- IaC Week
Since Arrow's conception in 1987, medical research has paved the way to major advances in the diagnosis and treatment of leukaemia and a variety of non-malignant diseases treatable by bone marrow and stem cell therapies. Although a growing number of Australians are receiving bone marrow and stem cell transplants - the good news is that mortality rates are falling.
Arrow is dedicated to funding promising medical research projects and supporting patients with a range of support services both during and after treatment.
Arrow provides funding for a research scientist within the Blood Stem Cell and Cancer Research Unit at St Vincent's Hospital, Sydney. Current research focuses on a newly discovered "gene switch" that regulates cell death in cancer.
Searching for Medical Breakthroughs
Through our scholarship program, Arrow supports PhD students from all over Australia to assist with their leukaemia and stem cell research projects. Current research includes leukaemia and also the use of stem cells to treat Type 1 Diabetes.
Towards a Cure
MicroRNAs are recently discovered small regulatory genes which can contribute to the development of leukaemia and other cancers. Arrow funded medical research has pinpointed several microRNAs that may potentially work as new disease markers and therapeutic targets for customised treatment.
New Transplant Ward at St Vincent's Hospital Sydney
Arrow has been given the opportunity to raise funds for a new bone marrow transplant ward. Arrow aims to contribute $300,000 towards the $5.5 million needed for development, and this $300,000 will completely fit out one of the sixteen single patient rooms.
In 1975, St Vincent’s Hospital was the first hospital in Australia to perform an adult bone marrow transplant, but today lacks a ward appropriate for the care of these transplant patients. A bone marrow transplant offers the best chance of surviving many life threatening blood diseases such as leukaemia, but patients often face serious complications associated with the treatment.
With the transmission of infectious agents being one of the main complications associated with the transplant process, the new transplant ward has been designed to protect transplant patients through the use of negative pressure rooms to reduce transmission of airborne disease. A single room helps prevent direct or indirect contact transmission, or droplet transmission of potentially life threatening infection.
We now have the opportunity to provide patients with the right environment to regain their strength and recover as quickly as possible.
Work cannot commence until the funds are raised, which we hope will be within two years.
Internet Telehealth - The Way of the Future?
Patients surviving after transplant are at significant risk of poor physical and psychological functioning and chronic illnesses. The Arrow funded telehealth treatment trial aims to improve the wellbeing and prevent transplant-related complications of transplant survivors. Telecommunication technology is used to deliver a combined physical exercise and stress management skill to patients at home to better meet patient needs without unduly increasing cost, time and travel burdens.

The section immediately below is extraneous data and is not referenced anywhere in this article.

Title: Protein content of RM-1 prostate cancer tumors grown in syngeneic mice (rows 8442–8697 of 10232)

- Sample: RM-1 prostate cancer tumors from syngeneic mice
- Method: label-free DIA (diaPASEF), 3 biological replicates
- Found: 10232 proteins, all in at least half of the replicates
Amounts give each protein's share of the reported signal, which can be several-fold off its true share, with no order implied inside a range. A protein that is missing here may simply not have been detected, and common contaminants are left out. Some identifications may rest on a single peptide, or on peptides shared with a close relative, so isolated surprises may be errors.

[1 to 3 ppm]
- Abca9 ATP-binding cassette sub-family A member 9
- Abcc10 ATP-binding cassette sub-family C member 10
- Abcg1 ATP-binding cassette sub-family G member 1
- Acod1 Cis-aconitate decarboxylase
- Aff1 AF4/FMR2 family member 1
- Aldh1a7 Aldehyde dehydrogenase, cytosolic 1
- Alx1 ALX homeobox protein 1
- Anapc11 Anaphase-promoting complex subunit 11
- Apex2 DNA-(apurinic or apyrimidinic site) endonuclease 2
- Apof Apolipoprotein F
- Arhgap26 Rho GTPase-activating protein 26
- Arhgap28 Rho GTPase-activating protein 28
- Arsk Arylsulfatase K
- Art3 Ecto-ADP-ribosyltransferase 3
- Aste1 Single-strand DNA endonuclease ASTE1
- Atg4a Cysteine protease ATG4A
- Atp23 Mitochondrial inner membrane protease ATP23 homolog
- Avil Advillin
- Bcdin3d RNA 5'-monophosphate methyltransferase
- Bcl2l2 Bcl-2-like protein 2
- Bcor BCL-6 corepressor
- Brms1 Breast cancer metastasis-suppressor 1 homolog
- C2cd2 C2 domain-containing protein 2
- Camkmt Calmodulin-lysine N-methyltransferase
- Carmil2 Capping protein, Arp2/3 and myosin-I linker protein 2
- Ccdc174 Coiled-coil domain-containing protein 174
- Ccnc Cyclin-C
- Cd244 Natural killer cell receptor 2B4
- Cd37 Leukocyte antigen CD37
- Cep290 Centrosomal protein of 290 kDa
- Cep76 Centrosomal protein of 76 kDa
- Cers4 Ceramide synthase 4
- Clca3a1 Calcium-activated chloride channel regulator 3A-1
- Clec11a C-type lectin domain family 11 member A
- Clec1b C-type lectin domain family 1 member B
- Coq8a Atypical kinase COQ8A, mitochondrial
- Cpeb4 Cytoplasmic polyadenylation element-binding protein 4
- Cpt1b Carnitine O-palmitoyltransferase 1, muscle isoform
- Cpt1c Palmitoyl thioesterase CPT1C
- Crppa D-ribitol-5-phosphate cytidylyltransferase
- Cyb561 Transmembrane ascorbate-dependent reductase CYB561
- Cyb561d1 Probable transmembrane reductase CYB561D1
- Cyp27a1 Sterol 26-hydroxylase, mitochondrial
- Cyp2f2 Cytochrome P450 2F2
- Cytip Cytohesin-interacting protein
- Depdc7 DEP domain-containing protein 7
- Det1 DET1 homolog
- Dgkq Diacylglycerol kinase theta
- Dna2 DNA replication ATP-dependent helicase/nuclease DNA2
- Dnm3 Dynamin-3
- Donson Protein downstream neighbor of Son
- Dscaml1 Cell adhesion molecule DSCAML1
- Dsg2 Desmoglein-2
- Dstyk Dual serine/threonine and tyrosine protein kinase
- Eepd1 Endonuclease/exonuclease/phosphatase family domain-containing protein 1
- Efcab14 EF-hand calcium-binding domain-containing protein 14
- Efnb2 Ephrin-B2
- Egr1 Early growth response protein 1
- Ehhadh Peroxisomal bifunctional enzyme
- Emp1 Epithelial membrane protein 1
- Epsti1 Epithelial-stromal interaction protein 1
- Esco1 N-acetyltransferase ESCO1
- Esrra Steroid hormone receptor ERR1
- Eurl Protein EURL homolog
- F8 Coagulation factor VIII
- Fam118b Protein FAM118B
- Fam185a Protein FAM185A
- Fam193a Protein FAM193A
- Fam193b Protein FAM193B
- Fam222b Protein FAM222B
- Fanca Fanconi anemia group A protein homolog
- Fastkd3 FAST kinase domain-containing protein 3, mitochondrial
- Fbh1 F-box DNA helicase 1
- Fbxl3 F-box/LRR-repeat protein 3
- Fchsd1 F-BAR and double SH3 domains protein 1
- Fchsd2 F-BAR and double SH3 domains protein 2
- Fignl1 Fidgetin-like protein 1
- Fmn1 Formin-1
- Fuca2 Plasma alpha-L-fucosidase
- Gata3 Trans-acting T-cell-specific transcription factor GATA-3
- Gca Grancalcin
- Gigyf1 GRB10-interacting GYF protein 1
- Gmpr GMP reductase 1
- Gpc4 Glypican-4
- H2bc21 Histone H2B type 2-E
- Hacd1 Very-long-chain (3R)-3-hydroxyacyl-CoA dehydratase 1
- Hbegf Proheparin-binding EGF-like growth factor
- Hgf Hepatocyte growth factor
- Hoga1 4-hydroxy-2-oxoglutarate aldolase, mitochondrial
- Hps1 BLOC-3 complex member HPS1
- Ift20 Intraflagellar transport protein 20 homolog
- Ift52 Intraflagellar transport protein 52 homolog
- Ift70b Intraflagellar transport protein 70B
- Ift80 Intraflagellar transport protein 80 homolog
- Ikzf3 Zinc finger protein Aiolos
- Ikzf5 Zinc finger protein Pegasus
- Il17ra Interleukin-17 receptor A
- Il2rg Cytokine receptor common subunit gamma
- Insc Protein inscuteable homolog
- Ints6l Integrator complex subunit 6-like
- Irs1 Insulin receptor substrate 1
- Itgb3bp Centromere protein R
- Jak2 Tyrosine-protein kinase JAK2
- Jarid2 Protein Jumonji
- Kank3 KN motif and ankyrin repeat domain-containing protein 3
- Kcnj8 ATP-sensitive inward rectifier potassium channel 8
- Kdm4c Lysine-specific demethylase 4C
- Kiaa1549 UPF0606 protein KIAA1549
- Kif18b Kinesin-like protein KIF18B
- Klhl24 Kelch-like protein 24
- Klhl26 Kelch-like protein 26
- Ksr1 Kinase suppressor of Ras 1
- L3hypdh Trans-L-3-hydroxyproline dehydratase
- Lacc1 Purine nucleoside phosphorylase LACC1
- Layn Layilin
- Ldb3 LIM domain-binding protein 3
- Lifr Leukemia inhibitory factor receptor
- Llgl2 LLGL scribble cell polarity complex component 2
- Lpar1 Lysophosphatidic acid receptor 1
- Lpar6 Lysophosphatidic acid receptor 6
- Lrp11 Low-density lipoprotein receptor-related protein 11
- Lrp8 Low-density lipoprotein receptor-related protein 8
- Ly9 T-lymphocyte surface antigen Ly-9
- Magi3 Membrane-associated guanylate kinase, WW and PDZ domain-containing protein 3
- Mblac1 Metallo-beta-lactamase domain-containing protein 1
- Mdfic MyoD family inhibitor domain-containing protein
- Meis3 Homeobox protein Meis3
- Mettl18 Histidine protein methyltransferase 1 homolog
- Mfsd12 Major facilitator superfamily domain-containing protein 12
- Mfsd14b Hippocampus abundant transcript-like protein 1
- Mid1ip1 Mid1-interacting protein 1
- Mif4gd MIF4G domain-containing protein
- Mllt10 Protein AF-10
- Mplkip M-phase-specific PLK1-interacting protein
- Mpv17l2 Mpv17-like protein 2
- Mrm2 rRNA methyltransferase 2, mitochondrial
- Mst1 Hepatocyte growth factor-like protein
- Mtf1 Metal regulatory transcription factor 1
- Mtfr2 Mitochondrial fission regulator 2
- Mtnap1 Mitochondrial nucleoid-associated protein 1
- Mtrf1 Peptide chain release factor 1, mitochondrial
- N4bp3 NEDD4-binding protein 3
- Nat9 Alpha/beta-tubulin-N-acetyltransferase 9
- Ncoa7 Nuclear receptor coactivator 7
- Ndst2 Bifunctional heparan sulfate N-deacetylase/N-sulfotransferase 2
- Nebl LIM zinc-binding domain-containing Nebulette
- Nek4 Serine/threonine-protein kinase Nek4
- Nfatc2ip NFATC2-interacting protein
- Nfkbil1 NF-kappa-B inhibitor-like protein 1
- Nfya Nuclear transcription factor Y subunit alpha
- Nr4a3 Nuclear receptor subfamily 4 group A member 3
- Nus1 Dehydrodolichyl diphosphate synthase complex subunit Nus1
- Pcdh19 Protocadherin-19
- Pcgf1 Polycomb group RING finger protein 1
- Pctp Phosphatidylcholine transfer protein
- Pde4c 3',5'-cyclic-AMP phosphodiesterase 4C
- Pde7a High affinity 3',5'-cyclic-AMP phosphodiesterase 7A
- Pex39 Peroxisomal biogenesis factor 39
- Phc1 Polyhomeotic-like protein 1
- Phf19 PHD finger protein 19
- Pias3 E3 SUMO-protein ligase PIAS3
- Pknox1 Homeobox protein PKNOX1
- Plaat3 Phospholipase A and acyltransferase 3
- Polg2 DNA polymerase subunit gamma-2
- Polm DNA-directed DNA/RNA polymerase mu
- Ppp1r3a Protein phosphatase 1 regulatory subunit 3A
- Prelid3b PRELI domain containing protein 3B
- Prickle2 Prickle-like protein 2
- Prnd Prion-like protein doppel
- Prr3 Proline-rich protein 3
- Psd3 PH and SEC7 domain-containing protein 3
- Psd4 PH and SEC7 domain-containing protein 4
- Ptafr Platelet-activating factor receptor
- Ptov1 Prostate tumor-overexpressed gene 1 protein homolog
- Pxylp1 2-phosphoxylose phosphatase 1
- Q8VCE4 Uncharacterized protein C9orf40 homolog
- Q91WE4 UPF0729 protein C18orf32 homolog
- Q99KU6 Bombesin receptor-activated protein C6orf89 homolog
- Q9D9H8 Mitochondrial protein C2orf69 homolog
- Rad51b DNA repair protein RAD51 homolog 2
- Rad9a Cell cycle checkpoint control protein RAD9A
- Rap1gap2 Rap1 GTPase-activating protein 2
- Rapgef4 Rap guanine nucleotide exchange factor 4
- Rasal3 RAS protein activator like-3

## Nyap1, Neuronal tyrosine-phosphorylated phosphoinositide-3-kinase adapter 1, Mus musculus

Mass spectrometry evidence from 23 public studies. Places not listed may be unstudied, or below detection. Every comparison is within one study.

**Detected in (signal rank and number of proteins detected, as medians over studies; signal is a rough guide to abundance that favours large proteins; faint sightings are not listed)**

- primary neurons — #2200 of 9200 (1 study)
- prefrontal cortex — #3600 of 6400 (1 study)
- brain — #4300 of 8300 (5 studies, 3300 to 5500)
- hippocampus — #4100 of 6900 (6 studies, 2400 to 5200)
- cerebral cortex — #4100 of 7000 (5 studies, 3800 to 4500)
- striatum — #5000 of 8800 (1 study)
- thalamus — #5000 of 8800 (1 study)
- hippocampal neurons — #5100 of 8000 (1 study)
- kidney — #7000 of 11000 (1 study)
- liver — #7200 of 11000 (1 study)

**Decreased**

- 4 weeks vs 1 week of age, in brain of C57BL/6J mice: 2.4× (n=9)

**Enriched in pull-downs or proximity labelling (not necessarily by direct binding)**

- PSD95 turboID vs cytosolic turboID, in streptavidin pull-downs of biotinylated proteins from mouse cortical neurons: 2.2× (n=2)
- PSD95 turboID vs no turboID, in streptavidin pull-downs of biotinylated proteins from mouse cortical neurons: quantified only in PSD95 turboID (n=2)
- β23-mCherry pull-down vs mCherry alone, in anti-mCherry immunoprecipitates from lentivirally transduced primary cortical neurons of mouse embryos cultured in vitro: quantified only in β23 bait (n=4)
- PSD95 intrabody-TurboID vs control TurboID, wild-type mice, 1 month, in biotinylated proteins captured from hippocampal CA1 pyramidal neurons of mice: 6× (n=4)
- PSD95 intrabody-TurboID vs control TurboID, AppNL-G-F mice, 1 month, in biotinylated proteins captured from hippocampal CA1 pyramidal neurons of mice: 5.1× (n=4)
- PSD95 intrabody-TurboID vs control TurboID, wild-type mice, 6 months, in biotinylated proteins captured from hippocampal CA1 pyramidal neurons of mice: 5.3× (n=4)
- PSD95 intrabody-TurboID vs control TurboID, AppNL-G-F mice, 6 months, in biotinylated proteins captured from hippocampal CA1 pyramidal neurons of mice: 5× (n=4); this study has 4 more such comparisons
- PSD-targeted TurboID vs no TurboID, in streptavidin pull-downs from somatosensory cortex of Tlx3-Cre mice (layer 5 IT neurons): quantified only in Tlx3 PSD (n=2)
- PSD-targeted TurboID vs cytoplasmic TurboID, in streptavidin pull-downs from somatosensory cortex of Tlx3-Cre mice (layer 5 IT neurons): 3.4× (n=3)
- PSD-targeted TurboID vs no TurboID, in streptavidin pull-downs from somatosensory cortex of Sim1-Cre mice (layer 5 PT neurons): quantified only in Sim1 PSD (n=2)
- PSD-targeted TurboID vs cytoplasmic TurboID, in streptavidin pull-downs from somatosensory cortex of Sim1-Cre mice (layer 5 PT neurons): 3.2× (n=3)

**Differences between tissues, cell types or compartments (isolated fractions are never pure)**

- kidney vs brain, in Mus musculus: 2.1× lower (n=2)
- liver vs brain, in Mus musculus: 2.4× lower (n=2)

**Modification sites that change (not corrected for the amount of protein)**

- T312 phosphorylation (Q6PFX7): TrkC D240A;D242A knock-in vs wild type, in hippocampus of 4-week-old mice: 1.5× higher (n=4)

Life after Transplant
Arrow has part funded the Cancer After Stem cell Transplantation (CAST) study undertaken by the Australasian Bone Marrow Recipient Registry (ABMTRR) and the Children's Cancer Institute Australia (CCIA) to link a collection of transplant risk factor data for unbiased estimates of the incidence and risk factors for survival and new malignancies for recipients of certain types of stem cell transplants.
Wigs for Cancer Patients
Hair loss is often one of the most emotionally distressing side effects of chemotherapy. Arrow's Tracey Scone Wig Library offers cancer patients the opportunity to borrow a wig completely free of charge for the duration of treatment.
Help with Travel Costs
Arrow offers financial assistance to patients, carers and bone marrow donors experiencing difficulties meeting the cost of travel for transplant and post transplant treatment.
A Home Away from Home
Arrow has fully funded the refurbishment of Arrow House for patients undergoing treatment, and their families and carers. Arrow House is located in Darlinghurst, Sydney.
Education for Nurses
Each year, Arrow offers nursing scholarships to nurses employed in the field of blood and marrow transplantation and paediatric oncology.
Information for Patients and Carers
Arrow supports patients and carers by providing patient information seminars and comprehensive guides on the transplant process. These valuable sources of information give patients considering a transplant the opportunity to make informed decisions and an idea of what the transplant process involves.
02 8382 2698
16 Leichhardt St,
New South Wales, 2010
ABN: 42 135 196 244